Dear White Folks: We have to stop using the n-word. Like really, really. There was a word invented by White people as a pejorative for Black folks. Our people gave up the privilege to use that word the moment we invented it as a tool of oppression. So here are four reasons why it’s never okay for us to say it — no matter what Black folks are doing.
It’s true that gender is a complex idea that means something different to every person. But this doesn’t give us much of an idea about how queer genders are experienced by people. It’s in every feminist’s best interest to listen and pay attention to trans* people, so let’s explore some common ways gender is experienced by people in the trans* community.
Prevalent messages in our society say that business and life don’t mix. And this separation between vocation and voice is a separation between our masculine and feminine selves. It’s an unfortunate reality, as it relegates feminine principles to the background and labels them as detrimental to sound business practices. So how do we reclaim entrepreneurship?
“If black people can say the N-word, why can’t I? How is that fair? It isn’t! It’s a double standard!” Raise your hand if you’ve heard that one before. Next time you do, show the person this video by vlogger Franchesca Ramsey! Watch as she explains the origins of the N-word and debunks common arguments in favor of white people using the N-word.
Due to anti-transgender bias, trans* people disproportionately face challenges with physical safety, employment, housing, and more. To address such obstacles, Dr. Kortney Ziegler founded Trans*H4CK, which brings together trans* people to develop their own tech-based solutions. In this podcast, Kortney and Sandra discuss the role of Trans*H4CK in the lives of trans* people and the trans* movement.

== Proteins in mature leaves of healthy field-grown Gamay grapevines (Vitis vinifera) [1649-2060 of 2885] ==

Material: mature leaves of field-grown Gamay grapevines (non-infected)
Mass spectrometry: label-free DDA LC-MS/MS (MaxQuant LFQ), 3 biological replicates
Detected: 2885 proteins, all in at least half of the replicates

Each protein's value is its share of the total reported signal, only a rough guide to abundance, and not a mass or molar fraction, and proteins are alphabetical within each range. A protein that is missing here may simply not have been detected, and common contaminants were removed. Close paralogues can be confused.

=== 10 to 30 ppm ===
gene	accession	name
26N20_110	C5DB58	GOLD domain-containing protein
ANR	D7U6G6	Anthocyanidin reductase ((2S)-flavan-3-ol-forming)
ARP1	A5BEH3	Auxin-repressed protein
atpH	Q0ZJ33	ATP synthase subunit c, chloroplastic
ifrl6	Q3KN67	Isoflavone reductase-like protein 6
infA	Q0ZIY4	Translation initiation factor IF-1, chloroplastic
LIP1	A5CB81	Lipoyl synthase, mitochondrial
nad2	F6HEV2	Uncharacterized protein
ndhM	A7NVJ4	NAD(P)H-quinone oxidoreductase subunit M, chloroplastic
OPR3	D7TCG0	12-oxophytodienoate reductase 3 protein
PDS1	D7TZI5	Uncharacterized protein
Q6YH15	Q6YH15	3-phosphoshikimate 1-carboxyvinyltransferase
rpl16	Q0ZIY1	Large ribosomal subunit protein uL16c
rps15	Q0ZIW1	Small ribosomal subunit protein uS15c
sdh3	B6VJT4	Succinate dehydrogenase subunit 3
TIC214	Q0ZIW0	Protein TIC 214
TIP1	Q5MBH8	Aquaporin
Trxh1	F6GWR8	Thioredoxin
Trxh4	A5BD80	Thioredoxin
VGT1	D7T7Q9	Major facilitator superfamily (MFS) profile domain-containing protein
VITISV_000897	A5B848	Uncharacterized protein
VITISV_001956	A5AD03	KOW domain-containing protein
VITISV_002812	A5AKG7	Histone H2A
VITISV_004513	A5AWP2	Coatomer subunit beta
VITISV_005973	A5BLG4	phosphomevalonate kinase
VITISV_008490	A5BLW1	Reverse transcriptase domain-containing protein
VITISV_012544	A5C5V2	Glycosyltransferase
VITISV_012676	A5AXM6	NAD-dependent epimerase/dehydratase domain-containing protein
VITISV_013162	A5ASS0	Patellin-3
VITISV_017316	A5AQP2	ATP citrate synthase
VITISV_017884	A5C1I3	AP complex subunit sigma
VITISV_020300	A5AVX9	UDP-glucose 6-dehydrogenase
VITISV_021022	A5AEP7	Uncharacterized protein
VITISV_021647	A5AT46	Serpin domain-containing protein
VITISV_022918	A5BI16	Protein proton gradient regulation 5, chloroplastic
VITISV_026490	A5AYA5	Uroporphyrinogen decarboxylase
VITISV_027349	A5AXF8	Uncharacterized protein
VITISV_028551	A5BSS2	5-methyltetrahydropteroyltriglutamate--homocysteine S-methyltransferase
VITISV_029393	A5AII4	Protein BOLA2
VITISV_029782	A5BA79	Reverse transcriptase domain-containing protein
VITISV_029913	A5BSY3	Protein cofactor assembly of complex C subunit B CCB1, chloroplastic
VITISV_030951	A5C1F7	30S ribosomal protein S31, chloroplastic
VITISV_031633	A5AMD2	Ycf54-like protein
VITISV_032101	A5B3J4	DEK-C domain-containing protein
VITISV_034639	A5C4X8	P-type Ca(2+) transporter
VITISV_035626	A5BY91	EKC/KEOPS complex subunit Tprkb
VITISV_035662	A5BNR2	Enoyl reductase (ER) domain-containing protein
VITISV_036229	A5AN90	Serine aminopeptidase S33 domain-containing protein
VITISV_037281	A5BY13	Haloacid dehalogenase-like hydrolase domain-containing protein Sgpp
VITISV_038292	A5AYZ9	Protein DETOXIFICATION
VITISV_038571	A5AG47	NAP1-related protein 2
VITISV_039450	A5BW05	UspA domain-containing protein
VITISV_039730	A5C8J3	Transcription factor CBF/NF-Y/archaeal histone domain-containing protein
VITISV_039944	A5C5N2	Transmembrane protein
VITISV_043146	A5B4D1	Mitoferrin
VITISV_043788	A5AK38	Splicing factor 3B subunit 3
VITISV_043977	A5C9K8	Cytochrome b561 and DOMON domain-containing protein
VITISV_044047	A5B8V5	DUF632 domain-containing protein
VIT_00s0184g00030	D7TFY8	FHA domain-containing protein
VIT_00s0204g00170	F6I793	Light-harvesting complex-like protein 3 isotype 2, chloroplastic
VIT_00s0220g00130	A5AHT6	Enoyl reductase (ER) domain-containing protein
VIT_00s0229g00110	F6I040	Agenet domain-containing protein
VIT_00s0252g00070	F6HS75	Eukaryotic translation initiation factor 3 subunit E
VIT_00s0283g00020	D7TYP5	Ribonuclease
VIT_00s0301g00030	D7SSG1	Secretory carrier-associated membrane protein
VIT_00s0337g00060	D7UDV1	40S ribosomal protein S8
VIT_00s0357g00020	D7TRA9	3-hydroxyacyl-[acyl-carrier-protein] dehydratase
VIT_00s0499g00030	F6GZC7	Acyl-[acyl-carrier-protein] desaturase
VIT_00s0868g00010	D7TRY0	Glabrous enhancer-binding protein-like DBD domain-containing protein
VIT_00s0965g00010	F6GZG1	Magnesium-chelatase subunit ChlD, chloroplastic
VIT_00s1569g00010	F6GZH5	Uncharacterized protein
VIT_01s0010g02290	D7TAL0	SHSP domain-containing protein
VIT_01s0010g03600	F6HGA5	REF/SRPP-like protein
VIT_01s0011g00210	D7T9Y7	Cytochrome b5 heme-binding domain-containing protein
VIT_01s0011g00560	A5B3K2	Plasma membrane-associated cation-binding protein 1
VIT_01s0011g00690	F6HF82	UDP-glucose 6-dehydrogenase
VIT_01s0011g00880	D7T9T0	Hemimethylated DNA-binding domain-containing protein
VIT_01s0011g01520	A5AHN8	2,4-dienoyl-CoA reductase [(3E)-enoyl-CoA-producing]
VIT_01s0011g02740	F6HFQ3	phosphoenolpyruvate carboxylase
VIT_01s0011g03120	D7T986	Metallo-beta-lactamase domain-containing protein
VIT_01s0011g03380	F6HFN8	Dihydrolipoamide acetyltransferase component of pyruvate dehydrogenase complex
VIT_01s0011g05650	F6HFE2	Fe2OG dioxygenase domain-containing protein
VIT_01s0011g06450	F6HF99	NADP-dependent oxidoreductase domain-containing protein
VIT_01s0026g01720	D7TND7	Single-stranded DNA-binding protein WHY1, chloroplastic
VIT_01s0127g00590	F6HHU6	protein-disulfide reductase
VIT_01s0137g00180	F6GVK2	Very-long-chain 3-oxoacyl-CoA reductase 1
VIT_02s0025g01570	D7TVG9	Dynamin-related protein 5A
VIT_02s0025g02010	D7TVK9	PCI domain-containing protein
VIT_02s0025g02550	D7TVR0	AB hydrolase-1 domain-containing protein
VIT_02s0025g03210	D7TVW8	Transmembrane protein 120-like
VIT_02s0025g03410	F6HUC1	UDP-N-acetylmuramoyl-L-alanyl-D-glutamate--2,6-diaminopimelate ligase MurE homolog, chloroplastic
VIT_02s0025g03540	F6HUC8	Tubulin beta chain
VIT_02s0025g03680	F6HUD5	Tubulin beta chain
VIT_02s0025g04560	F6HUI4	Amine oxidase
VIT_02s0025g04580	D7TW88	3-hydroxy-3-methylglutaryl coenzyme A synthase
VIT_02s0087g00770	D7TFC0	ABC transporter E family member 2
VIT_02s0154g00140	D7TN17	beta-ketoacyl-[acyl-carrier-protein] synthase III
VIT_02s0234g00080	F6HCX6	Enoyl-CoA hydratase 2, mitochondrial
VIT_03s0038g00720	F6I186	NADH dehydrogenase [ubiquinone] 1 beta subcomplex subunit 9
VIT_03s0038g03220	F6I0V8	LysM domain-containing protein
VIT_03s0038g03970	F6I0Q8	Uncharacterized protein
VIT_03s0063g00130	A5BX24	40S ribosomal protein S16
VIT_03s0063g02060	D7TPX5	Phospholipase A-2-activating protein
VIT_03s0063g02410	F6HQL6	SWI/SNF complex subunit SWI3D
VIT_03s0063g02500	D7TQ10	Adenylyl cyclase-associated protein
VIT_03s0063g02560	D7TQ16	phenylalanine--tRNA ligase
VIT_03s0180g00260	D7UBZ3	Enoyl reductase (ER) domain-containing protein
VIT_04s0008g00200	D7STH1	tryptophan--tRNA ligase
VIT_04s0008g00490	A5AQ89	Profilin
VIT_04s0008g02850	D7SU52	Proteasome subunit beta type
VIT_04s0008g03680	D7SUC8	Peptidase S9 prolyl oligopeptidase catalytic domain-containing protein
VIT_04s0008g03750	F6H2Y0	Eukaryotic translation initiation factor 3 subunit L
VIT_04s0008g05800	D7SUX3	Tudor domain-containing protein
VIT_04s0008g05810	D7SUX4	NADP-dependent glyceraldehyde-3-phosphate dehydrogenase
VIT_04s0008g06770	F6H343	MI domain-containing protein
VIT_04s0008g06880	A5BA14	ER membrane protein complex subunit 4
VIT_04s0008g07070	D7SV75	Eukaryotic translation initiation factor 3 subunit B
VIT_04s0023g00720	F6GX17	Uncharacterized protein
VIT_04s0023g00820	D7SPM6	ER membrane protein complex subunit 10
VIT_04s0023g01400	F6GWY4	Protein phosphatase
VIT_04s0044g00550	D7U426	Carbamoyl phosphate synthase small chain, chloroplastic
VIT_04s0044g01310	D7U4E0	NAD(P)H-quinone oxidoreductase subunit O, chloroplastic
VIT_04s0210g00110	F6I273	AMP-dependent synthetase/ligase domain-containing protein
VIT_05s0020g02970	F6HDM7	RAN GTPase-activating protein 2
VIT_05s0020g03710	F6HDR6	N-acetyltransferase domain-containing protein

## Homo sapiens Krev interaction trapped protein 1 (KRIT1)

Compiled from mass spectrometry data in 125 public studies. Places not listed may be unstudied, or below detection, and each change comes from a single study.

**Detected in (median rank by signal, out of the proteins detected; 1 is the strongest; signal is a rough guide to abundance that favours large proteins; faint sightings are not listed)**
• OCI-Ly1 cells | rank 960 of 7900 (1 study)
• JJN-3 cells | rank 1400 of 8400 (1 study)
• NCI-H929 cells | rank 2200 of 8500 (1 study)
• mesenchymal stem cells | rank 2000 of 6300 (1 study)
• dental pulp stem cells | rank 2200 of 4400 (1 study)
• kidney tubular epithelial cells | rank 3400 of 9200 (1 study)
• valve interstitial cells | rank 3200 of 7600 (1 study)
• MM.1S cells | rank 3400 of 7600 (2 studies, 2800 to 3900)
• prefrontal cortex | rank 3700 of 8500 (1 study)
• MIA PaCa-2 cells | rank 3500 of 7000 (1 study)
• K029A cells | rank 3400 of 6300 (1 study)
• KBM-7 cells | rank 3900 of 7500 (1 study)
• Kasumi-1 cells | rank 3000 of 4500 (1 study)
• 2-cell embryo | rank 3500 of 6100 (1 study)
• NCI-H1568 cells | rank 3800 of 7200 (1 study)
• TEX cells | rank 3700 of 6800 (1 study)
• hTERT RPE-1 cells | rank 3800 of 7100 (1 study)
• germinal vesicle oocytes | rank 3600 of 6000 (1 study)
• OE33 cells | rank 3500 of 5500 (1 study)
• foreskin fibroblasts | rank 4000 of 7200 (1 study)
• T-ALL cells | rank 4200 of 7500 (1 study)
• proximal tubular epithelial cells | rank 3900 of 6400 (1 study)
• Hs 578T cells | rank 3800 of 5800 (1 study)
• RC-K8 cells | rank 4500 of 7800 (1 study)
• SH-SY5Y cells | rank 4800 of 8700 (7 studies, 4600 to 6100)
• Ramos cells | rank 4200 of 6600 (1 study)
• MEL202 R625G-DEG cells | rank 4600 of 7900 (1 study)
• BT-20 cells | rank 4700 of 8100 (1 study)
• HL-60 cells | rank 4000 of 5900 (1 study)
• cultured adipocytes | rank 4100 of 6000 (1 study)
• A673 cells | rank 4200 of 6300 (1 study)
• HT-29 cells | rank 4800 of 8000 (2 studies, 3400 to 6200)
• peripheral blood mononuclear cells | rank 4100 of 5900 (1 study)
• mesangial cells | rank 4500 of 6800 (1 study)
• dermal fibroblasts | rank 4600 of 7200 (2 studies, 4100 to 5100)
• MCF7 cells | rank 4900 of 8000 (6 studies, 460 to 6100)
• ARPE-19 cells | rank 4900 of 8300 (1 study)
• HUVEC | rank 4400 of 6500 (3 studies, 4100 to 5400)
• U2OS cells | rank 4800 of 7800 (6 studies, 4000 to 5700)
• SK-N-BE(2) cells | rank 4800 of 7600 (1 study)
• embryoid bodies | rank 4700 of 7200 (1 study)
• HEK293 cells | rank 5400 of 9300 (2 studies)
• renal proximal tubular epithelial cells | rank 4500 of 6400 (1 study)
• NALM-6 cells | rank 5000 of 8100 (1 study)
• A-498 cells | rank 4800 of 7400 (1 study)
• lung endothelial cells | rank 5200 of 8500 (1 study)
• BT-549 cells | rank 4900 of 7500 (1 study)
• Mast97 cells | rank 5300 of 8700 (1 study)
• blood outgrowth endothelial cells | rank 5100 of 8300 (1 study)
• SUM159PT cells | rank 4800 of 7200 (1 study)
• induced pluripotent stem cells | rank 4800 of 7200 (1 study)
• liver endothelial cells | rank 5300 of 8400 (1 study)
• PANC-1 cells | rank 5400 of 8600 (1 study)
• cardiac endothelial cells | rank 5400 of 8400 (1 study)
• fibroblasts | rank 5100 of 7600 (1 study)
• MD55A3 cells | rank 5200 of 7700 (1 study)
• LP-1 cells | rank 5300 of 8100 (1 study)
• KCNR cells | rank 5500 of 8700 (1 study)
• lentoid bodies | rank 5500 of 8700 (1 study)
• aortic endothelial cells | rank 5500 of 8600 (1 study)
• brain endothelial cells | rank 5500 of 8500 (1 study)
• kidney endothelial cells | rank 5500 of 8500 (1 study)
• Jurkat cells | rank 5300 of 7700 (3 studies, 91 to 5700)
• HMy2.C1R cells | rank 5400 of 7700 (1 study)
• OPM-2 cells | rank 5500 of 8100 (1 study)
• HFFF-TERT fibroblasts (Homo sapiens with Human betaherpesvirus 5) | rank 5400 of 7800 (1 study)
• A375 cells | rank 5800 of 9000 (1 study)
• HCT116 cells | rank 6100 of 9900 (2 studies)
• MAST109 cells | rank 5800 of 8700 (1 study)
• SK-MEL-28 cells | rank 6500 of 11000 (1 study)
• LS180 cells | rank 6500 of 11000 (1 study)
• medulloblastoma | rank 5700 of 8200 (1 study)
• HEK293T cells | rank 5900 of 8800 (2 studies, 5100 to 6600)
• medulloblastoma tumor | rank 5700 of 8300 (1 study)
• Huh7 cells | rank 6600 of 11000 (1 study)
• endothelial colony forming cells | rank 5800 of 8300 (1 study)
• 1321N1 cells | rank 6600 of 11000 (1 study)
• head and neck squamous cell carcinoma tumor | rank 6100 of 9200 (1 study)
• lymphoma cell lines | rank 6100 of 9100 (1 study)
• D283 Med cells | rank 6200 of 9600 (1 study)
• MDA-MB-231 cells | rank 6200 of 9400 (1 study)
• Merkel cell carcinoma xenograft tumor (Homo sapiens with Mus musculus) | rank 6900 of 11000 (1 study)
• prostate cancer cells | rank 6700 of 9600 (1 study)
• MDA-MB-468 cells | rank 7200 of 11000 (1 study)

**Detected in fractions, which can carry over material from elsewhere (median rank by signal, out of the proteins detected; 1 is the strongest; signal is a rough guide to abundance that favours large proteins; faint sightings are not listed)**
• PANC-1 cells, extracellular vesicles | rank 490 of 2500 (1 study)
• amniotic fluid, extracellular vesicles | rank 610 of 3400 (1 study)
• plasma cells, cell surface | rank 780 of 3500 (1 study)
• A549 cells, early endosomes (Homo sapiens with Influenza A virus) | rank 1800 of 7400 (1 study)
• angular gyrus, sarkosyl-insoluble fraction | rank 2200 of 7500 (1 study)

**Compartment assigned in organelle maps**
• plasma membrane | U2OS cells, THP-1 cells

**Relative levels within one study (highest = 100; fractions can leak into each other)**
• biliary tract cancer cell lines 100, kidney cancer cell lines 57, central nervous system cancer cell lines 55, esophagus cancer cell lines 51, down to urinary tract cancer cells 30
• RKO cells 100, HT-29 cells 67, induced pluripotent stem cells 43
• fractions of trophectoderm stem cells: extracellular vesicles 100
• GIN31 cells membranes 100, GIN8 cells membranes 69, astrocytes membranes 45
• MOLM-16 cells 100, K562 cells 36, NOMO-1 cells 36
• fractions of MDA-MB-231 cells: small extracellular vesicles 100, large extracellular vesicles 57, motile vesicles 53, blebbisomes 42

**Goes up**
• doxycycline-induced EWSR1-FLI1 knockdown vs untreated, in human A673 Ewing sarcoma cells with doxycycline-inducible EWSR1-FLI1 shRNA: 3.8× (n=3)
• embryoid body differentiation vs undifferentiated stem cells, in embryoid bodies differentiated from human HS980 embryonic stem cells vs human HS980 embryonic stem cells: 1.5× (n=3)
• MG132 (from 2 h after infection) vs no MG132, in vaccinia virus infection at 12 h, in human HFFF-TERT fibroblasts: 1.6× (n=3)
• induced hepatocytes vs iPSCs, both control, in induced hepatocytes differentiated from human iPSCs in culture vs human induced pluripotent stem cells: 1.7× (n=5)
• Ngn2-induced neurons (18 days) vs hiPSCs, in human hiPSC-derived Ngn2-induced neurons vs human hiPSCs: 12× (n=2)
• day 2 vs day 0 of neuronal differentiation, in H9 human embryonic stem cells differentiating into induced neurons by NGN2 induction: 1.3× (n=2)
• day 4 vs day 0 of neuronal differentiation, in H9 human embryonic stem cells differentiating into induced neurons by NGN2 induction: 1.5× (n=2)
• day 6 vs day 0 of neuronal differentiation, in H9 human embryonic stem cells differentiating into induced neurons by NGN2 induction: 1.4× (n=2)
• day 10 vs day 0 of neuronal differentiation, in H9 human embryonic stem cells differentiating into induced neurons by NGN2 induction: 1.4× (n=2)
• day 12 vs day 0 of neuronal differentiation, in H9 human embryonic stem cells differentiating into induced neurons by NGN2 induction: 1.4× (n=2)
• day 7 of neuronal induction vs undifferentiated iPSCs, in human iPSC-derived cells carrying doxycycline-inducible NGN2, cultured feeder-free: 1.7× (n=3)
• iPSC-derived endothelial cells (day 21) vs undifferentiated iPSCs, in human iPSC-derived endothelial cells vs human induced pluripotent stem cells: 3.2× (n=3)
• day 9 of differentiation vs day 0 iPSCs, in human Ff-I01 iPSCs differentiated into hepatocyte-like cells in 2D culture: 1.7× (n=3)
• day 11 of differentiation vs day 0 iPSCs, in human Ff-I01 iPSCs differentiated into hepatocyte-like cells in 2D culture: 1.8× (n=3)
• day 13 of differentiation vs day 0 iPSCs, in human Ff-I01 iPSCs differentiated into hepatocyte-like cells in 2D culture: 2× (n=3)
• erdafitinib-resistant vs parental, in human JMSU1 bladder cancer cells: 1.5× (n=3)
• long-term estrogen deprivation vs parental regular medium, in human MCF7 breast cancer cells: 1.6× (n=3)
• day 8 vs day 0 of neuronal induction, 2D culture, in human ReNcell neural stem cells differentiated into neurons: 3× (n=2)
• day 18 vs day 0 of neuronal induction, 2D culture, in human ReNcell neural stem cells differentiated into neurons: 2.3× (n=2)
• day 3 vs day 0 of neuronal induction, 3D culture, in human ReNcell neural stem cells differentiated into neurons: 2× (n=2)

I was one of those kids that was always so worried about getting through college that I never gave much thought to what would happen after college. Before I knew it, graduation was around the corner and then, all of a sudden I was on my own thinking “Now what?” But you don’t have to punish yourself for being unemployed. Get out there and relish the break.
I remember when I first discovered porn. Fascinated by this world of unleashed sexual expression, I couldn’t get enough of it. I thought I’d outgrow my porn habit over time. But I never did. I didn’t know it then, but porn had become an addiction. I didn’t realize how much watching porn manipulated my mind, warping my sexuality, numbing my feelings, and impacting my relationships with women.
Have you ever noticed how violent our language is? Even when we aren’t even talking about anything inherently violent itself? You’ve probably also noticed that that’s a lot of sexual violence. This language might seem unimportant or coincidental, but our language shapes the way we see our world. So how can every one of us work to stop using language derived from sexual violation?
Some detrimental cultural ideals run so deep that no one even questions whether they might operate as support beams of status quo oppression. Let’s take the word “bitch” for example. As an exercise in identifying some potentially hibernating connotations that can perpetuate harmful gender stereotypes, here are a few common uses of the word “bitch” and their problematic subtexts.
Trans* people have experienced exclusion, hate speech, threats, and harassment at the hands of the feminist movement — and that is truly tragic. Trans* issues are feminist issues. And if we are to build an intersectional and effective feminist movement, it is imperative that we work to make feminism not just trans-inclusive, but a movement that places trans* voices and experiences at the center.